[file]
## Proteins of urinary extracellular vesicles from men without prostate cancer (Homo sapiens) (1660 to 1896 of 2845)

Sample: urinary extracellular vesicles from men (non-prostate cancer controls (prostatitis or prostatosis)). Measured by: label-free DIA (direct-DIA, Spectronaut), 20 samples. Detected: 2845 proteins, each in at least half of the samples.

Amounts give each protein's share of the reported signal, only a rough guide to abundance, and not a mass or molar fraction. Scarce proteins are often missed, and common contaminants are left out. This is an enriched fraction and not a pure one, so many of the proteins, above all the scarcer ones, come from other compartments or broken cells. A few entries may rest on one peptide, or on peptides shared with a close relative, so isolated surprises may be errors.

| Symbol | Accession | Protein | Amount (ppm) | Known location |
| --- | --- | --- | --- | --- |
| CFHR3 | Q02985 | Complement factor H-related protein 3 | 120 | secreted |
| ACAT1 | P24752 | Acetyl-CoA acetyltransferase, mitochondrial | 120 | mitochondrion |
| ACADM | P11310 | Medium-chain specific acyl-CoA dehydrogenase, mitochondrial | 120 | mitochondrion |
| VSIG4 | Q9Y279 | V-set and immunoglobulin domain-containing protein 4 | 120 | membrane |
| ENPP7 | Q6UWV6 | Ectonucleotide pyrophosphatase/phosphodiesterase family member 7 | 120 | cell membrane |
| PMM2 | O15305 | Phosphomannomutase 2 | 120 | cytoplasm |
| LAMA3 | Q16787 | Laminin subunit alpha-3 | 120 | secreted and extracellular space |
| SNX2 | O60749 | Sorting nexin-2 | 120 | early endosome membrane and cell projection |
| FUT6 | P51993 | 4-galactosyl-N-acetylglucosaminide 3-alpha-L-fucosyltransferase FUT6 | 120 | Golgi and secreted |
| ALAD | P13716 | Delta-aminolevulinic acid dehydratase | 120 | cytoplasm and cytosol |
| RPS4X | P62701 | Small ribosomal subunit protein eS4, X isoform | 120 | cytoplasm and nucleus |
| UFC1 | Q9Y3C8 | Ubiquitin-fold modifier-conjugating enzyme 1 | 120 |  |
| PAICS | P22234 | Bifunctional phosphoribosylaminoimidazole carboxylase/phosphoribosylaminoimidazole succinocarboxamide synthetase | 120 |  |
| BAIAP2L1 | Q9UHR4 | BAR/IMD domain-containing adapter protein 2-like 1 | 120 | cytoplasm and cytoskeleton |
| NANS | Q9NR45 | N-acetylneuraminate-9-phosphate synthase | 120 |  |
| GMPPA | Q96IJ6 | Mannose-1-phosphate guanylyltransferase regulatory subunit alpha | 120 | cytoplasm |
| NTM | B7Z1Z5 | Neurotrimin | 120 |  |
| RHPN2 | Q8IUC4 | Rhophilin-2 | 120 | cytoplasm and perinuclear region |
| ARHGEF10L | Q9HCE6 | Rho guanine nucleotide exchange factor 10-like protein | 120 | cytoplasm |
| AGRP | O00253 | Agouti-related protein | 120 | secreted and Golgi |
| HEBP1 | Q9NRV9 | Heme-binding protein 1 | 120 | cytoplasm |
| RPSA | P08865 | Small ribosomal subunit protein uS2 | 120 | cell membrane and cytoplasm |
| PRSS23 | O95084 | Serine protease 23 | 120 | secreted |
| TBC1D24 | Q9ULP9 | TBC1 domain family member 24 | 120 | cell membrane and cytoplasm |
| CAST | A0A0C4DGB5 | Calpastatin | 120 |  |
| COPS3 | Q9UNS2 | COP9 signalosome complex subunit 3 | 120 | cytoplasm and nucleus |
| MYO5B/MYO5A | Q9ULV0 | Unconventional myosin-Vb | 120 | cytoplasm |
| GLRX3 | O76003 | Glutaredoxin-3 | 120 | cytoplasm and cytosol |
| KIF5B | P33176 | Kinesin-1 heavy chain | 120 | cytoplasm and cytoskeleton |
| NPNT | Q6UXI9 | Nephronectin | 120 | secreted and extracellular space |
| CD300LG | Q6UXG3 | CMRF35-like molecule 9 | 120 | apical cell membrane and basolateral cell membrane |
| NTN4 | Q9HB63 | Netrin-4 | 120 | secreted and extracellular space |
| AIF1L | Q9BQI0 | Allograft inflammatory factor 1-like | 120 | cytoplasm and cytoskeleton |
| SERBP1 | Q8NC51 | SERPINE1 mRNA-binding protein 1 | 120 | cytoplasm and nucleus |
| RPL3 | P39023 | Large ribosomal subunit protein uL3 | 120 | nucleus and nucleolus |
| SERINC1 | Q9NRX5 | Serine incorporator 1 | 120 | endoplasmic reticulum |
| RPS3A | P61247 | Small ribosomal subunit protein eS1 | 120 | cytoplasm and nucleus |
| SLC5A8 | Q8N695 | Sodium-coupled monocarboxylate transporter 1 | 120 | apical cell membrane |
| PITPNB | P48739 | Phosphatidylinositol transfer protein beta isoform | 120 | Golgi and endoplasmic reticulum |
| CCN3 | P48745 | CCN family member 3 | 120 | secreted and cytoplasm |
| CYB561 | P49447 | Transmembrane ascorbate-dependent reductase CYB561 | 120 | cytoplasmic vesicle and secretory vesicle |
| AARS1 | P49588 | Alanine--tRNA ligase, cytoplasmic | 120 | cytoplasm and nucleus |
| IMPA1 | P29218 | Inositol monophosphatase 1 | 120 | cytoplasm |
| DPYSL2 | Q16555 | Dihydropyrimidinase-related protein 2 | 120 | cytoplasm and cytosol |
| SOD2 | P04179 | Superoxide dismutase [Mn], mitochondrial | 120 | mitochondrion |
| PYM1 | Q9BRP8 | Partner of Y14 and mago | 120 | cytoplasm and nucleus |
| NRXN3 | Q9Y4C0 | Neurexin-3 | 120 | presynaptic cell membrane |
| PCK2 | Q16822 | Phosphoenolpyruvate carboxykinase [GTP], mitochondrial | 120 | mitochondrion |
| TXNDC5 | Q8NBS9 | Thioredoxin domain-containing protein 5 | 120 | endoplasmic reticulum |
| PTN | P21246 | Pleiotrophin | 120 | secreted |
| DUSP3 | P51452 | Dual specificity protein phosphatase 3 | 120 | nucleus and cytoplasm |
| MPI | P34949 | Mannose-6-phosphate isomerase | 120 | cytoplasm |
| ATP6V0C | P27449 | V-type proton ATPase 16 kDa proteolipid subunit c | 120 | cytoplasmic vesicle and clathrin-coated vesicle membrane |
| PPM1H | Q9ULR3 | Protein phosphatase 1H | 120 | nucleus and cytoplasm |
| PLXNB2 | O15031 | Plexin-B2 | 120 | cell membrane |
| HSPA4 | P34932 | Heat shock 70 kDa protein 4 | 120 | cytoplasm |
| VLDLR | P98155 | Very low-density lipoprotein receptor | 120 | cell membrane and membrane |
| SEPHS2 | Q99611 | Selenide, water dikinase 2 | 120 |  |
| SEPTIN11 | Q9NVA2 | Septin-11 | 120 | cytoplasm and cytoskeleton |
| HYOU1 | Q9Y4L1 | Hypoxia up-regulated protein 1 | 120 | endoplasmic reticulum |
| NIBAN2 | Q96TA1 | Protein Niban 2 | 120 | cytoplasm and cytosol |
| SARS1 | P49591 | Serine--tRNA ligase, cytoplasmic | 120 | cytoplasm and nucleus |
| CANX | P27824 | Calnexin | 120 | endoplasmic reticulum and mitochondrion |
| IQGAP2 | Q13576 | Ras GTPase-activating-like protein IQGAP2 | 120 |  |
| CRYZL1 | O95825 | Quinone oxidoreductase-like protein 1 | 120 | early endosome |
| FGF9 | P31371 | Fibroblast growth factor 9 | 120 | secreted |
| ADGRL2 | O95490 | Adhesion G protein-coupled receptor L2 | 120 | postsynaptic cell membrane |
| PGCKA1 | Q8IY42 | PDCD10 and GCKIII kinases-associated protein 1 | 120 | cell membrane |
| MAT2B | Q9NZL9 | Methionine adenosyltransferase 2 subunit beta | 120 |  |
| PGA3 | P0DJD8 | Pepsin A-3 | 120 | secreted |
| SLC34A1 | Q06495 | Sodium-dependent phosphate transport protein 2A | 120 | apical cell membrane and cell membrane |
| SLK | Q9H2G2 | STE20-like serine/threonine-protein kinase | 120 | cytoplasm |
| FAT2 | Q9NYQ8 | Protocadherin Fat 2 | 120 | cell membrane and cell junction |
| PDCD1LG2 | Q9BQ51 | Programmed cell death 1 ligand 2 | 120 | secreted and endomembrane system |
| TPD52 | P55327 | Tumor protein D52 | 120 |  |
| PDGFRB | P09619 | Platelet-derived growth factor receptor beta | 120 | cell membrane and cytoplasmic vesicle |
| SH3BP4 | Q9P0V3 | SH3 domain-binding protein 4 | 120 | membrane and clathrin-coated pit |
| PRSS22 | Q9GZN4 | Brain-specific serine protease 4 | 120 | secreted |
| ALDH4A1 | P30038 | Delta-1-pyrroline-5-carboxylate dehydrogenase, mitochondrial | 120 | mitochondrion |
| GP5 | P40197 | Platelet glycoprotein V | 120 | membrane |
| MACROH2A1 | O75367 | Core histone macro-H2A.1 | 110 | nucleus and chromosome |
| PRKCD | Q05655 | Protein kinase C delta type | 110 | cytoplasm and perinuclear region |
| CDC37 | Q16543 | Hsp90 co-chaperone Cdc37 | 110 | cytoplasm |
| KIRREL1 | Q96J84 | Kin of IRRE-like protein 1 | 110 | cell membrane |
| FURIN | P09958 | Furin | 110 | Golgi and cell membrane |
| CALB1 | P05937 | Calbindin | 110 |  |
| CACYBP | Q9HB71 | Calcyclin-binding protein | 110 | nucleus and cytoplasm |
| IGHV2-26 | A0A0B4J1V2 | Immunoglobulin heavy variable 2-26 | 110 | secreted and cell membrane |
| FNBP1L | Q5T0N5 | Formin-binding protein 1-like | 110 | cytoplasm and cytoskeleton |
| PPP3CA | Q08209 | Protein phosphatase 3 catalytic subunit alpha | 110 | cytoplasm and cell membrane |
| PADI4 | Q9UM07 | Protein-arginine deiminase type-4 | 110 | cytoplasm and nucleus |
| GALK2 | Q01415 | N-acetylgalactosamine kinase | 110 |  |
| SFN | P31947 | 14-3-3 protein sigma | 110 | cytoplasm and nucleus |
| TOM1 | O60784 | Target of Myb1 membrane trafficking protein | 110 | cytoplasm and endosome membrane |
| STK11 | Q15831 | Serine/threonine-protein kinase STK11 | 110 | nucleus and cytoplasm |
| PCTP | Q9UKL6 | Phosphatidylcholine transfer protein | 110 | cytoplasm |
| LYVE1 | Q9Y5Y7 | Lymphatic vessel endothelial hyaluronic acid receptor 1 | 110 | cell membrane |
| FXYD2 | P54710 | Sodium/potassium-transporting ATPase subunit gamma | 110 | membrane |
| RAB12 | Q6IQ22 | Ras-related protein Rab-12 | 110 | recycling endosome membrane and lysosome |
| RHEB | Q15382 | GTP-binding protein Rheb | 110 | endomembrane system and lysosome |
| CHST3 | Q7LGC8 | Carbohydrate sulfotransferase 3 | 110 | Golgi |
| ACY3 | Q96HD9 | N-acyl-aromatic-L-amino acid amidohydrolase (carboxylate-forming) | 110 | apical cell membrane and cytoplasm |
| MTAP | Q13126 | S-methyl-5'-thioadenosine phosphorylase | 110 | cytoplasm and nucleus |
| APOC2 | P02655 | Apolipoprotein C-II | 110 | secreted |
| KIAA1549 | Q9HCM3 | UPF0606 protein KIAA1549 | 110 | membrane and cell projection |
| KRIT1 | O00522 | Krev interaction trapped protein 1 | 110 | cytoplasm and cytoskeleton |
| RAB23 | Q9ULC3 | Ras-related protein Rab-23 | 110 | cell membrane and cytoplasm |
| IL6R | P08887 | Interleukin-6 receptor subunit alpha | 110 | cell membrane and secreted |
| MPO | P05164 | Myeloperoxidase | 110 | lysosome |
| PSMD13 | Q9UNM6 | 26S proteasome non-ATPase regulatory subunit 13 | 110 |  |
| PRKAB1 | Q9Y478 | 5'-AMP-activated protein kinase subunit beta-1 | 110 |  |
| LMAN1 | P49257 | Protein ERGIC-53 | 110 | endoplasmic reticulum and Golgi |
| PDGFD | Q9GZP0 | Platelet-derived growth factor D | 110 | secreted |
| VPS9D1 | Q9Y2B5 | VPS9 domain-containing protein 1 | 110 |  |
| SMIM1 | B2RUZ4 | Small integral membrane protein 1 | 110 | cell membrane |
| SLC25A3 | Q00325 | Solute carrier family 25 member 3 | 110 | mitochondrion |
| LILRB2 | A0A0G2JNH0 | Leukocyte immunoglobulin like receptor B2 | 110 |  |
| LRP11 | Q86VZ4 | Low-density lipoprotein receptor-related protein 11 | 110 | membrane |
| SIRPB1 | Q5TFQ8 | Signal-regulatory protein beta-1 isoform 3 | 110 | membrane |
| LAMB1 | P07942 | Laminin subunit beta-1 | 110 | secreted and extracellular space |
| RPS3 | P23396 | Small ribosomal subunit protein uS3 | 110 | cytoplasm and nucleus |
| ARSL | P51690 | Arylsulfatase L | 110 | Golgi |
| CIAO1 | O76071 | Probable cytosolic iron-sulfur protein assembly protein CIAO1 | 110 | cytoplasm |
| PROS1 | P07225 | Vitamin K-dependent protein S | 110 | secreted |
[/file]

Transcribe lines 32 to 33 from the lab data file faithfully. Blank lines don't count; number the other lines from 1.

| MYO5B/MYO5A | Q9ULV0 | Unconventional myosin-Vb | 120 | cytoplasm |
| GLRX3 | O76003 | Glutaredoxin-3 | 120 | cytoplasm and cytosol |